In a commentary for Sputnik, Anatoly Vasserman said that of these four, Francois Fillon is the only representative of the country’s old political establishment.
He once served as a Cabinet minister under President Nicolas Sarcozy, who brought France back into NATO’s fold and organized the assassination of Libyan leader Muammar Gaddafi.
“Still, compared with Francois Hollande, even the not-so-successful members of the pro-Euro-Atlantic government of Nicolas Sarcozy are viewed by many as people under whose guard France was moving forward,” Vasserman said.
This is probably why the Hollande administration has been trying so hard to undermine Fillon’s chances of being elected.
Marine Le Pen
Marine Le Pen represents a political tradition that is even older than the one espoused by Fillon.
She is an ardent critic of the classical liberal economic theory of a global division of labor, according which the whole world one big enterprise where each country does what is prescribed by a single center.
This, however, is thought by many in France to undermine the very idea of national sovereignty and other time-tested values of the past. That’s why Eurosceptics like Marine Le Pen, who are trying to re-establish traditional values, are seen by the liberal establishment – both right and left – as enemies and even fascists.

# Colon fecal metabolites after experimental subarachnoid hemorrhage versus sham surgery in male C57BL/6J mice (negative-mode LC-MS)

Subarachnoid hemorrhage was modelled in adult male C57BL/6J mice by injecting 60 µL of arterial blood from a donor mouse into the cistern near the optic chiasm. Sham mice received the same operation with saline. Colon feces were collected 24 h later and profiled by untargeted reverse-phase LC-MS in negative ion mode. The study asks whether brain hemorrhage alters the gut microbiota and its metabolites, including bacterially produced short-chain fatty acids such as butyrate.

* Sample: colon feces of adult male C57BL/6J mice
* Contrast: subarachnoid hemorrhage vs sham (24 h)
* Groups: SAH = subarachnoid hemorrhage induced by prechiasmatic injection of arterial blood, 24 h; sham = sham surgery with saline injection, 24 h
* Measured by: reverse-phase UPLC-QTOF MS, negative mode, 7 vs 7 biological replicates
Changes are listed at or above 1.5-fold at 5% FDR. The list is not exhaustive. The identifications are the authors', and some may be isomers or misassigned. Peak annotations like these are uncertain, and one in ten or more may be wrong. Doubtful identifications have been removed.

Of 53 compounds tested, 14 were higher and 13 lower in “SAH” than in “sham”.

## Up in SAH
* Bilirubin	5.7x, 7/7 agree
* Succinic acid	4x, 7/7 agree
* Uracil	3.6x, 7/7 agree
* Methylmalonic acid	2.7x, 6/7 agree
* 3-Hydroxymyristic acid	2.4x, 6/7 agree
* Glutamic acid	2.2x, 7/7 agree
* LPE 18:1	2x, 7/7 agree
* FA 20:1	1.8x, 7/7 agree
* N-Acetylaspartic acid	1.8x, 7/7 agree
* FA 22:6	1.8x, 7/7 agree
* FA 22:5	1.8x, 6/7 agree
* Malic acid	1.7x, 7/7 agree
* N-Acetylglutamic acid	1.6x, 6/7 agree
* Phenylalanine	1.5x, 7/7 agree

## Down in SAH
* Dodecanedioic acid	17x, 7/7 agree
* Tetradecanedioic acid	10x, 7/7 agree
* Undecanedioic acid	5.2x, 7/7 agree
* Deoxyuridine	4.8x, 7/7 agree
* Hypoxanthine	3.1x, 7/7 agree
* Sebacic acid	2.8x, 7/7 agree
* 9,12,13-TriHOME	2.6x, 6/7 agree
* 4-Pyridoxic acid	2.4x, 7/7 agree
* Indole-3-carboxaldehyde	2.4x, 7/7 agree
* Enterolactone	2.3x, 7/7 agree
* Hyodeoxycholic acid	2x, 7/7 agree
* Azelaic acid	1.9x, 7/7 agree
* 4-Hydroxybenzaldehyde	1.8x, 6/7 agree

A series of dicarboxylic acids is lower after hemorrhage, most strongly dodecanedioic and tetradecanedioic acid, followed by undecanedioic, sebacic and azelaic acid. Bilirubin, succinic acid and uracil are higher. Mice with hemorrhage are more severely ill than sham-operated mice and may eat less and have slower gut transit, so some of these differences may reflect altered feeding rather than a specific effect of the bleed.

“That’s why I believe that when answering pollsters’ questions, many in France who support Le Pen choose not to mention her name even though she is exactly the one they might vote for. This is also why I think that her actual rating is much higher than reported even though it is not enough to land her a first-round victory,” Vasserman said.
He added that, unlike the majority of pollsters, he was not sure that Le Pen will lose out in the May 7 run-off.
“No matter how hard he tries to portray himself as a ‘neutral’ and ‘independent’ candidate, everyone sees that many leading members of Hollande’s Socialist party have urged people to vote for Macron instead of their party’s own candidate,” Vasserman noted.
He added that before he entered the race, Emmanuel Macros had spent some time working as an investment banker and a member of Francois Hollande’s Cabinet.
“Macron’s inability to clearly outline his priorities reminds me of Mikhail Gorbachev. It could so happen that if Macron becomes president, France could repeat the fate of the Soviet Union under Gorbachev,” Vasserman warned.
Far-left presidential hopeful Melenchon, who initially had a low level of public support, has enjoyed a surge in popularity in the polls during recent weeks and has a rather ambitious presidential policy, which includes plans to rewrite the constitution, tax the rich at a rate of 100 percent, devalue the euro and withdraw France from NATO.
“I believe that having Le Pen and Melenchon in the run-off would be the best option for France because none of them will do France any harm,” Vasserman concluded.
The second round of the French presidential election is slated for May 7. According to recent polls, centrist candidate Emmanuel Macron and National Front hopeful Marine Le Pen have equal chances to win the first round, with voting intentions figures for both of them varying from 24 to 26 percent.
The Republicans party nominee Francois Fillon is projected to receive 20 percent of votes. In the run-off, Le Pen is projected to lose either to Macron or Fillon.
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